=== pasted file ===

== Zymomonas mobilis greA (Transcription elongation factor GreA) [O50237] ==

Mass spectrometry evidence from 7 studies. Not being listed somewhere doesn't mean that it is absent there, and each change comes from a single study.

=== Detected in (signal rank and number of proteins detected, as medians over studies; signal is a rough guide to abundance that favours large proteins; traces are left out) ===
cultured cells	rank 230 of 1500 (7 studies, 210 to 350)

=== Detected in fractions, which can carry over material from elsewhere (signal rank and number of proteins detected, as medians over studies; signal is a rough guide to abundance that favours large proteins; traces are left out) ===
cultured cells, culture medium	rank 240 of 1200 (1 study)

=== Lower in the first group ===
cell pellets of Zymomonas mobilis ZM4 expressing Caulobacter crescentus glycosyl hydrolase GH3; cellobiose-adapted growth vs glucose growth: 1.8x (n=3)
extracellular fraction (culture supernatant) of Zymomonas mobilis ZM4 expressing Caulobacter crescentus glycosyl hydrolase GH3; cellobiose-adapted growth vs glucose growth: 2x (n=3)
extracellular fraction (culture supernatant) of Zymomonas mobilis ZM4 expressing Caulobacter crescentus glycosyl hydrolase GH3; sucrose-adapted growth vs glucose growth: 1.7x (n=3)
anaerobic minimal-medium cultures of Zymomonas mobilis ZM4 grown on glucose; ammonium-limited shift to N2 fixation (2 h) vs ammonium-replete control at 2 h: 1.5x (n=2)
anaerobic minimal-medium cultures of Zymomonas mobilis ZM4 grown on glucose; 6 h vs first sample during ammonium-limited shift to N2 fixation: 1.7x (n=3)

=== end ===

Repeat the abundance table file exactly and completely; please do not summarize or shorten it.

== Zymomonas mobilis greA (Transcription elongation factor GreA) [O50237] ==

Mass spectrometry evidence from 7 studies. Not being listed somewhere doesn't mean that it is absent there, and each change comes from a single study.

=== Detected in (signal rank and number of proteins detected, as medians over studies; signal is a rough guide to abundance that favours large proteins; traces are left out) ===
cultured cells	rank 230 of 1500 (7 studies, 210 to 350)

=== Detected in fractions, which can carry over material from elsewhere (signal rank and number of proteins detected, as medians over studies; signal is a rough guide to abundance that favours large proteins; traces are left out) ===
cultured cells, culture medium	rank 240 of 1200 (1 study)

=== Lower in the first group ===
cell pellets of Zymomonas mobilis ZM4 expressing Caulobacter crescentus glycosyl hydrolase GH3; cellobiose-adapted growth vs glucose growth: 1.8x (n=3)
extracellular fraction (culture supernatant) of Zymomonas mobilis ZM4 expressing Caulobacter crescentus glycosyl hydrolase GH3; cellobiose-adapted growth vs glucose growth: 2x (n=3)
extracellular fraction (culture supernatant) of Zymomonas mobilis ZM4 expressing Caulobacter crescentus glycosyl hydrolase GH3; sucrose-adapted growth vs glucose growth: 1.7x (n=3)
anaerobic minimal-medium cultures of Zymomonas mobilis ZM4 grown on glucose; ammonium-limited shift to N2 fixation (2 h) vs ammonium-replete control at 2 h: 1.5x (n=2)
anaerobic minimal-medium cultures of Zymomonas mobilis ZM4 grown on glucose; 6 h vs first sample during ammonium-limited shift to N2 fixation: 1.7x (n=3)